Russian Comms in Ukraine: A World of Hertz

The use of civilian communications by Russian maneuver units raises an interesting possibility. US sources expressed astonishment after the invasion that Russian EW had not been more intensively used. Again, definitive answers as to why this is so remain scarce. It is reasonable to assume that insufficient EW systems and personnel were deployed in theater. The equipment may be in a poor state of repair. These factors can combine to deter commanders from using electronic effects to their full potential. On paper, the RuAF can jam civilian V/UHF communications, including two-way radios and mobile phone networks. The force’s RB-314V Leer-3 EW system, deployed at the operational/tactical level, can reportedly target cell phone transmissions. V/UHF transmissions can also be targeted by the RP-377U/UA radio electronic defense systems that the RuAF deploys at the tactical level (Grau and Bartles, The Russian Way of War: Force Structure, Tactics, and Modernization of the Russian Ground Forces, 2016, pp. 289–300). Did the Russian EW cadre refrain from more serious electronic attacks to avoid friendly fire against the civilian communications their troops rely on? This theory should be entertained.

The conspicuous absence of COMSEC/TRANSEC is reflected in the HF domain. Unlike V/UHF, HF can conduct communications beyond direct line of sight. This is because it uses the ionosphere to deflect radio transmissions beyond the horizon. RuAF generally places a high premium on HF. It is a favorite mechanism for long-distance backbone communications, having a similar importance to SATCOM in NATO forces. RuAF have access to national military grade SATCOM. However, the preference for HF is said to be due to the fact that HF ​​radio is difficult—if not impossible—to jam (Withington, “Thinking about the Unthinkable,” in Military technology, Issue 1, 2022). Online sources revealed not only that Russian military HF radio transmissions are relatively easy to find, but that they are being made clear without encryption. This seems to ignore the danger of these transmissions being intercepted and used for intelligence. This raises three possibilities. The first is that Russian military HF users may simply not care if there is a wiretapping. The second possibility is that HF ​​is used to intentionally transmit false information; however, anecdotal evidence from the scene in Ukraine suggests that the intercepted traffic is related to Russian tactical actions. The third possibility is that RuAF cannot encrypt its HF traffic. Encryption devices may not have been mass supplied to the forces. Likewise, those that have been delivered may be of poor quality.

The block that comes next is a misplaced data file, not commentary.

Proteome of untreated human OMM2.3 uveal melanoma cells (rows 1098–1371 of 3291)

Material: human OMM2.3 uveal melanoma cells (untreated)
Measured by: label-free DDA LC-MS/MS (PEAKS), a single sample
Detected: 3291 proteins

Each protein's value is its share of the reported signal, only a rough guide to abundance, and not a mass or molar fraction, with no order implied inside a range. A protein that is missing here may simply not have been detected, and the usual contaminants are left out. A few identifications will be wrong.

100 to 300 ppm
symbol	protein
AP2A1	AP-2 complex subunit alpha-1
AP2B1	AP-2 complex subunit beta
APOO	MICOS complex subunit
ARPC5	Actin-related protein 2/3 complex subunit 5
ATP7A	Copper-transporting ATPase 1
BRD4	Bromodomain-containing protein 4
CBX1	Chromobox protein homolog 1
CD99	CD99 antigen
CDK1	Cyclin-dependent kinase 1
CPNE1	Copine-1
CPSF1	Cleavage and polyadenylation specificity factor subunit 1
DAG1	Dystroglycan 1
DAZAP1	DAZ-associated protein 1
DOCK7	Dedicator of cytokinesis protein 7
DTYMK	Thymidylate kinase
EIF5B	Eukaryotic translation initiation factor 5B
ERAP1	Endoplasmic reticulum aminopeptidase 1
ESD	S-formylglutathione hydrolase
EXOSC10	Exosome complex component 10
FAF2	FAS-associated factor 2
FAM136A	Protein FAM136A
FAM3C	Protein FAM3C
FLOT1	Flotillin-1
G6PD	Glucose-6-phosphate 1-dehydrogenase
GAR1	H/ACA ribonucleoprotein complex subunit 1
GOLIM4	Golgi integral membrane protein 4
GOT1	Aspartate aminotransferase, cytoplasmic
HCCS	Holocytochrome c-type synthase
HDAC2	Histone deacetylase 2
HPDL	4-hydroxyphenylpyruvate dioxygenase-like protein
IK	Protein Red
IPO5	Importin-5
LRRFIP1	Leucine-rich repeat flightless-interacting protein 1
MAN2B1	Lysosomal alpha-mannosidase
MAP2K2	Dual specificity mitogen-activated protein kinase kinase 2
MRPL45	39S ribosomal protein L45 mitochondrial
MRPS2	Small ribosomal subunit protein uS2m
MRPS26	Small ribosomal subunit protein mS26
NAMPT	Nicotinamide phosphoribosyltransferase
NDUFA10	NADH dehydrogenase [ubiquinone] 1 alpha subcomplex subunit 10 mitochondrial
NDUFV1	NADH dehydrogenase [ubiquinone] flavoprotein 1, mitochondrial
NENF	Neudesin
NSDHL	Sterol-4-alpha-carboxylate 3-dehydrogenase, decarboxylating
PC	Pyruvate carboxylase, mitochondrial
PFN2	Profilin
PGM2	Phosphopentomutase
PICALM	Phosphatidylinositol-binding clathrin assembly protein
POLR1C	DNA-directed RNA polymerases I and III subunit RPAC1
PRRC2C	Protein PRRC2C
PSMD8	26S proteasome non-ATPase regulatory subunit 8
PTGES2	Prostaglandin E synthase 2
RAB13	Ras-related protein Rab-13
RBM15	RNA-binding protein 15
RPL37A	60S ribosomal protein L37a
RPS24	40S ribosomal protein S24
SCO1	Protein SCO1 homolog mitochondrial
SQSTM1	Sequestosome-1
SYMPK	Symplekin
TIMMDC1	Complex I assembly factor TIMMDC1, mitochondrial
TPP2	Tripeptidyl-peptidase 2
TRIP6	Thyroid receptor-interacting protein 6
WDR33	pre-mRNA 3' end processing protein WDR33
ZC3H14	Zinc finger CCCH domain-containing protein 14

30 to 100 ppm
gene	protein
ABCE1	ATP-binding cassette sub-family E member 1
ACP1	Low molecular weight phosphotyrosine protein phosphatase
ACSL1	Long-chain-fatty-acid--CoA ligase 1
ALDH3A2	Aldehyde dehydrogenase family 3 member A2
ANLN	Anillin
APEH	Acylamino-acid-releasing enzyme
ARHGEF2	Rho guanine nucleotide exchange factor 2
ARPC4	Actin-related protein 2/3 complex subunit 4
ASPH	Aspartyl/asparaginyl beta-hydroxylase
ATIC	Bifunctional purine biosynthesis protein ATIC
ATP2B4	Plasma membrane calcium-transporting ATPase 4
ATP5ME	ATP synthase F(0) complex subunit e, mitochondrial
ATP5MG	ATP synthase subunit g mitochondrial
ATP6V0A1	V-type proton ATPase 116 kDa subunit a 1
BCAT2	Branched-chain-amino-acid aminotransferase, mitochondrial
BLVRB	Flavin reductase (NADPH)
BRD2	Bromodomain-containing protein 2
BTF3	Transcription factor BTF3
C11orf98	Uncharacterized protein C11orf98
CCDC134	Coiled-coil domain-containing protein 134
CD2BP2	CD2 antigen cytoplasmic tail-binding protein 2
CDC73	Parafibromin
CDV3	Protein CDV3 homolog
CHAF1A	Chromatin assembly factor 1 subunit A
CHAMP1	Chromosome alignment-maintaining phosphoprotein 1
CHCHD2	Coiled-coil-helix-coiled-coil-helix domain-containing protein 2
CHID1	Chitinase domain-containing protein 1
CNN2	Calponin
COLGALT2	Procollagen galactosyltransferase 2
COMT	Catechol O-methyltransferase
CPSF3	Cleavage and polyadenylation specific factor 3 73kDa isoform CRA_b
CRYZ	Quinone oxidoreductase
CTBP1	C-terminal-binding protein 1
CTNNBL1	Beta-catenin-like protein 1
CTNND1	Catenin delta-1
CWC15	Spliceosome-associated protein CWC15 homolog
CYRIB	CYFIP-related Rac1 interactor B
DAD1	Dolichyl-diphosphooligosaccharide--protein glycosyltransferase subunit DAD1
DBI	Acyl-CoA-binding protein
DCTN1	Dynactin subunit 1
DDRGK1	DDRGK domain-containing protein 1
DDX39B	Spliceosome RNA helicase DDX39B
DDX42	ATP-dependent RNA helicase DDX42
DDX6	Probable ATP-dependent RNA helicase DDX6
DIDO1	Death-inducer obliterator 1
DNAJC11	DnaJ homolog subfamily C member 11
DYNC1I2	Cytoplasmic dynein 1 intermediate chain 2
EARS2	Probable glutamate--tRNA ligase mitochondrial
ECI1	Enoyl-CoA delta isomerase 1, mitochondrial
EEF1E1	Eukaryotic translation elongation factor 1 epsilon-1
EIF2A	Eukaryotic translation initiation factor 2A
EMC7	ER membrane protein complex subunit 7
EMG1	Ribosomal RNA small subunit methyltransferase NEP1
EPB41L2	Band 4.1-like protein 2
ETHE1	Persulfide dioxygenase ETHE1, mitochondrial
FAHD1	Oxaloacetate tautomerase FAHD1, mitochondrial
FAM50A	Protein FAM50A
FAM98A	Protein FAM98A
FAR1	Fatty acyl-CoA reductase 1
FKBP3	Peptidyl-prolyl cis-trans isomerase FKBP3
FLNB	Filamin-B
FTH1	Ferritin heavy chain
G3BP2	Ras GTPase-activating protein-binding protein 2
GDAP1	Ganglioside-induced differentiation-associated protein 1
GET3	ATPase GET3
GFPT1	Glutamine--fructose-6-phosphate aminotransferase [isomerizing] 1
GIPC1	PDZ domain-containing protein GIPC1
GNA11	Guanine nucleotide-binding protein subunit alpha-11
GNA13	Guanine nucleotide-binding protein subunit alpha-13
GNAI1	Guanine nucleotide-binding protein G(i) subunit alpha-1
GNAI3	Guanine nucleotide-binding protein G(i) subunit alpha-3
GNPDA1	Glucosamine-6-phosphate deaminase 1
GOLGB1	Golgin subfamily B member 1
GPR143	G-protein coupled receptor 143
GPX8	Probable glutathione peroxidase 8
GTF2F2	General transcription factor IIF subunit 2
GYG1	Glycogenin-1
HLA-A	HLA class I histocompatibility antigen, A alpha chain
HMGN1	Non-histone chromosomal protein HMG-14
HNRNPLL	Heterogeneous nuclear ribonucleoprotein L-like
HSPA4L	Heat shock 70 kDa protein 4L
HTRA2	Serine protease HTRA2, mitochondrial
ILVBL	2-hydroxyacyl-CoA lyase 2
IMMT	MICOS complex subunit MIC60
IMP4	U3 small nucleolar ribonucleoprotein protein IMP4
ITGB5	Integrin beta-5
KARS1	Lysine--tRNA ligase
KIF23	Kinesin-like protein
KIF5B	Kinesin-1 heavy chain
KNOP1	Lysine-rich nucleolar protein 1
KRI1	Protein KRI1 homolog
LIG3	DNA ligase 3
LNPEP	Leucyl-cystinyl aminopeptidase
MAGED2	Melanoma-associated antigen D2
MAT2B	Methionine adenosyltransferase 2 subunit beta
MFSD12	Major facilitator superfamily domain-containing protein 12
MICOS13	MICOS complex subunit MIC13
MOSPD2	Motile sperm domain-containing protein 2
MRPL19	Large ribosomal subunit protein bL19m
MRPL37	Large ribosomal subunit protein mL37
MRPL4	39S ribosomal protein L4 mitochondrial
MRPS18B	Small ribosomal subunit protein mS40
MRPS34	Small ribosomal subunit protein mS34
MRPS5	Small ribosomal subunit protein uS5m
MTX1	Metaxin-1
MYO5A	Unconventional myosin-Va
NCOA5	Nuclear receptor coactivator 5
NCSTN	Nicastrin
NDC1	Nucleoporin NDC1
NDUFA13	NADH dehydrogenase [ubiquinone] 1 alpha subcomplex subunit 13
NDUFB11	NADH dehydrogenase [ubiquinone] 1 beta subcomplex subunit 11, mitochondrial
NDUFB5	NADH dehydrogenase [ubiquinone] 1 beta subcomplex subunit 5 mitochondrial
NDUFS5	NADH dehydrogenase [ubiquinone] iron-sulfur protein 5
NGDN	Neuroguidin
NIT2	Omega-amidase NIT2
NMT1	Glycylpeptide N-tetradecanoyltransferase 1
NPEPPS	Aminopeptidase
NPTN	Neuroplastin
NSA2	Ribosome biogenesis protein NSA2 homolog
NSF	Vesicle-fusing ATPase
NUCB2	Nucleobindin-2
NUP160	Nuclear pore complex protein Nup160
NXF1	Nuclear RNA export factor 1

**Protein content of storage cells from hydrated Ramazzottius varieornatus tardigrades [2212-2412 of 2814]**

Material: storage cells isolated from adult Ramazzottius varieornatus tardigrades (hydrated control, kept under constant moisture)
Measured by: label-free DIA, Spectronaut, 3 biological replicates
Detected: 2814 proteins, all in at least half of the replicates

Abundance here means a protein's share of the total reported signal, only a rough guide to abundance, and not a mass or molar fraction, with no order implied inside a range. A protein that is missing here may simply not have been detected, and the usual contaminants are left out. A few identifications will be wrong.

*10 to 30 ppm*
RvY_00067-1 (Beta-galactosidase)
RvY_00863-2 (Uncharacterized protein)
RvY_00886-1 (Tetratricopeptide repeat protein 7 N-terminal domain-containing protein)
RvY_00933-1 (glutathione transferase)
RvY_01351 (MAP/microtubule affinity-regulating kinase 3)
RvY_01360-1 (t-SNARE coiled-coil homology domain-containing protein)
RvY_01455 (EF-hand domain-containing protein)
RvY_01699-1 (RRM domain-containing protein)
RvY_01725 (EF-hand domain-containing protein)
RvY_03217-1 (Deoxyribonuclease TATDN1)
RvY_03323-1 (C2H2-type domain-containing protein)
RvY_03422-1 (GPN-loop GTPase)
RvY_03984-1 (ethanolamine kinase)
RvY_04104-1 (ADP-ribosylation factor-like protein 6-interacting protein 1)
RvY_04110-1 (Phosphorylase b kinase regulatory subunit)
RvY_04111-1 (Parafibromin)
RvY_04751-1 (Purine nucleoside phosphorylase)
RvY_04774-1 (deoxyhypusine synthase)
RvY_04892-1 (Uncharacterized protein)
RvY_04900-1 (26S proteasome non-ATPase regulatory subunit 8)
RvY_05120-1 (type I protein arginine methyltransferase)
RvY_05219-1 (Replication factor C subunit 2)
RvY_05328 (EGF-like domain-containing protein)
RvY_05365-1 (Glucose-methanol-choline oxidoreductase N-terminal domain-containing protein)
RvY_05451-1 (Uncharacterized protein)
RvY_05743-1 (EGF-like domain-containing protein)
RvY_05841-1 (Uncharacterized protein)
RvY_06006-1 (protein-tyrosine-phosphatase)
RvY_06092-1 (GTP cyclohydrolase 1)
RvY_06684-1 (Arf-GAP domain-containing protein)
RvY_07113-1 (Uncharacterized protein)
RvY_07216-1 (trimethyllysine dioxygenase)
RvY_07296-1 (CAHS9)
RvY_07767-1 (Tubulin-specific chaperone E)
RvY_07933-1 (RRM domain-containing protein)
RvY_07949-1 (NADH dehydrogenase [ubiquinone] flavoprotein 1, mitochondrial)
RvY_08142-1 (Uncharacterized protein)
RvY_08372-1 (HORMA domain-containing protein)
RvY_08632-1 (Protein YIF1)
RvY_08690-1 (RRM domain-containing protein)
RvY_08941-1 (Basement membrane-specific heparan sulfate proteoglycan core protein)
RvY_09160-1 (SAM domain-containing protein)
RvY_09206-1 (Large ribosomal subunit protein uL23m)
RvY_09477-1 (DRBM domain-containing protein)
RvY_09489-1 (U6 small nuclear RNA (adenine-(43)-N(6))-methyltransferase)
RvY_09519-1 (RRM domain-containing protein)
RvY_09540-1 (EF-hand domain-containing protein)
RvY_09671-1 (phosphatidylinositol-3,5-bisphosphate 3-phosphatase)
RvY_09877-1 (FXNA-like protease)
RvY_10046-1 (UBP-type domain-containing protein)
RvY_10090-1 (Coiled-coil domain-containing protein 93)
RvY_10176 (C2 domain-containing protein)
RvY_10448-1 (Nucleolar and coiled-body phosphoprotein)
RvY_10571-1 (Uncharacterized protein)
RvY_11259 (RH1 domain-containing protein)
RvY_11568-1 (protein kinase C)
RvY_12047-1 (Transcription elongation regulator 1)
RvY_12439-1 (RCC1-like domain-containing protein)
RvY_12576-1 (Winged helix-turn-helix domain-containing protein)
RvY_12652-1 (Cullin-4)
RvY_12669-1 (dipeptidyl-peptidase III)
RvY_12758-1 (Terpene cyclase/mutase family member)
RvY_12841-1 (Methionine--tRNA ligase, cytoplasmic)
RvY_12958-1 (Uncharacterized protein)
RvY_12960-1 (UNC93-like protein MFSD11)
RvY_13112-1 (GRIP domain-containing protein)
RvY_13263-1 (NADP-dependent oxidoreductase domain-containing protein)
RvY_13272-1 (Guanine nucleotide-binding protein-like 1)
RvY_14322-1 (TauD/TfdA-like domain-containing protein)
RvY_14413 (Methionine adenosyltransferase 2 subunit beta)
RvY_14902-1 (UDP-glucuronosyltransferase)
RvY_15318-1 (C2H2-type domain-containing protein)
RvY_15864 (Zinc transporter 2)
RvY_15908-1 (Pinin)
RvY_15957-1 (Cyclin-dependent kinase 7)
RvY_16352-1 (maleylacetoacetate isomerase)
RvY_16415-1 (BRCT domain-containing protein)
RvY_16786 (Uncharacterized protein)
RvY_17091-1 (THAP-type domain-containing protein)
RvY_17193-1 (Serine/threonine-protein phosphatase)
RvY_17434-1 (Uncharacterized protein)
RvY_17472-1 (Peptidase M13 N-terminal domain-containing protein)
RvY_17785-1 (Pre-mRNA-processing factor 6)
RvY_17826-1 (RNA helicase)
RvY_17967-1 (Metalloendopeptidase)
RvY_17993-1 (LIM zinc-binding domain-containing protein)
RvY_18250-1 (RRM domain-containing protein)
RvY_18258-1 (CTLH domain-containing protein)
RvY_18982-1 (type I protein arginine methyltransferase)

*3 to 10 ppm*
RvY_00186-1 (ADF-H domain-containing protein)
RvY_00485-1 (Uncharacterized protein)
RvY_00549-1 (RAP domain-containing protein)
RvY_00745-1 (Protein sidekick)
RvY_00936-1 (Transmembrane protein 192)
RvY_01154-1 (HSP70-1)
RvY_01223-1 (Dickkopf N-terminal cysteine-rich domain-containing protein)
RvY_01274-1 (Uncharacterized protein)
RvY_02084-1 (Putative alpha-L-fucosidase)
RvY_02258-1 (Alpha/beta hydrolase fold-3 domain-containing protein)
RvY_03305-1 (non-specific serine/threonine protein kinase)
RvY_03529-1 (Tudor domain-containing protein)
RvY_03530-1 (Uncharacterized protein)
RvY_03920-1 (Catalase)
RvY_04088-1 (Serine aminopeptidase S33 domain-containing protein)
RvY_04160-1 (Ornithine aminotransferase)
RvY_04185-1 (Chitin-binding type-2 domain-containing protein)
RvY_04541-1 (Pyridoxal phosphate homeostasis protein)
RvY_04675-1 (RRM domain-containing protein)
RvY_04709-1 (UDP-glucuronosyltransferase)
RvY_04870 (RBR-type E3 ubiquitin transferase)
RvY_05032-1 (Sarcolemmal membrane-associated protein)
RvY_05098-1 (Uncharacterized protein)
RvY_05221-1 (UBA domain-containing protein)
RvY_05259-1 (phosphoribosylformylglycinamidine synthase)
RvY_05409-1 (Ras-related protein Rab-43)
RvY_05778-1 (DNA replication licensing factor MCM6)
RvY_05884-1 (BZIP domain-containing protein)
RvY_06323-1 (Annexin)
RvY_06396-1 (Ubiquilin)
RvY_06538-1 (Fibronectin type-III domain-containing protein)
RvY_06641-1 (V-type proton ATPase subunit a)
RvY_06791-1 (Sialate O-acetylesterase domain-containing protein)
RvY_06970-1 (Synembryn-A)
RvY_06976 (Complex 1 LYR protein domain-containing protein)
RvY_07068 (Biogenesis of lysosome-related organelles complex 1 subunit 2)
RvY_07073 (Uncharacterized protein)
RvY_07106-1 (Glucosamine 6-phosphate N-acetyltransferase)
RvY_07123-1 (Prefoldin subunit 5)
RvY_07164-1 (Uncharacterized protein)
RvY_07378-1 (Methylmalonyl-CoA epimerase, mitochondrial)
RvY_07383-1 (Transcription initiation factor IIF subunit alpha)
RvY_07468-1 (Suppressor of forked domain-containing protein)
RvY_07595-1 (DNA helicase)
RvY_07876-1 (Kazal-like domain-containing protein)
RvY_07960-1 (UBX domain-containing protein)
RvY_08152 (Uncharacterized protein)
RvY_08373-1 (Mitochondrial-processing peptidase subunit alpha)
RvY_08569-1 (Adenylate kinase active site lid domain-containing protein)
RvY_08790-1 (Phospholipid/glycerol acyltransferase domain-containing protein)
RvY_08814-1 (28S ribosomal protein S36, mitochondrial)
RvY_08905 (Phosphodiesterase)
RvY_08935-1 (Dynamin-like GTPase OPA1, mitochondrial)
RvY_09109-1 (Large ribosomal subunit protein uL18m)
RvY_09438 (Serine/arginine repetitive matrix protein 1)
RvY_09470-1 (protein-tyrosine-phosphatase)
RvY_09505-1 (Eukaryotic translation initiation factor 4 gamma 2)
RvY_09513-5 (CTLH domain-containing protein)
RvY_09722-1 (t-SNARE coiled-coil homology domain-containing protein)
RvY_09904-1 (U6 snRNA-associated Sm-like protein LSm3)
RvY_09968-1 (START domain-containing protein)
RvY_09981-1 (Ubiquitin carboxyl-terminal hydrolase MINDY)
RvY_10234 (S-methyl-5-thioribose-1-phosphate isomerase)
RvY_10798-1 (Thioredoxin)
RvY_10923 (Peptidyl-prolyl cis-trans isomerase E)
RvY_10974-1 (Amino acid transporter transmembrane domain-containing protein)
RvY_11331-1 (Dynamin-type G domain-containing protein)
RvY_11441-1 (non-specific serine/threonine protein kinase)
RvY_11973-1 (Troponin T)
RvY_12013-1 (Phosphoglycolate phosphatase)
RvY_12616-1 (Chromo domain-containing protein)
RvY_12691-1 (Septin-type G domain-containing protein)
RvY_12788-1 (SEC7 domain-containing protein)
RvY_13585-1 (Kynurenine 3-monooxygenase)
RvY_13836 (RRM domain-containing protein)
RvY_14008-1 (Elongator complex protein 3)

Either way, Russian military HF is somewhere on the spectrum. With the right HF COMINT/COMJAM equipment, it can be detected, intercepted and the source of the transmission determined. Although HF jamming is difficult, it is not impossible. Like V/UHF radio, Ukrainian EW cadres could exploit Russian HF networks and jam them to disrupt command and control, or use them as a conduit for false, misleading, and demoralizing traffic. Determining the location of RF transmission sources could also allow Ukrainian forces to determine the position of Russian units. Since HF is used for significant amounts of traffic at the tactical/operational command level and at the operational/strategic level, HF radio detection and location can help give the position of a RuAF command post. Engaging such a target would kinetically help shift the command and control of the RuAF as well as its electronic attack.

Exploitable vulnerabilities

The seemingly poor state of RuAF communications creates an opportunity for Ukrainian forces. Poor communications discipline and insufficient COMSEC/TRANSEC can be exploited by Ukrainian EW cadres. While Ukrainian forces may be outnumbered on the battlefield, they have the ability to be superior in the electromagnetic spectrum. By detecting and locating sources of RuAF radio transmissions, Ukrainian forces can locate, pin down and attack the enemy kinetically and/or electronically. At the same time, through the use of COMINT equipment, Ukrainian forces can exploit Russian intelligence and battlefield deception networks. However, the enemy has a say and it is imperative that Ukrainian troops ensure cast iron communication discipline. This may interest you : Global Military Aircraft Avionics Market (2020 to 2025) – Growth, Trends, and Forecast – The goal should be to preserve Ukrainian use of the electromagnetic spectrum while denying it to their adversaries as much as possible. With the possibility of the war turning into a protracted insurgency if Russia ends its occupation, Ukraine should consider using volunteers with radio, telecommunications and broadcasting expertise and experience. These cadres can be quickly trained in EW techniques and thrown into the EM battle. EW is unlikely to defeat RuAF alone. Regardless, it is a valuable center of gravity that Ukrainian forces should continue to use as a means of attacking Russian battlefield cohesion.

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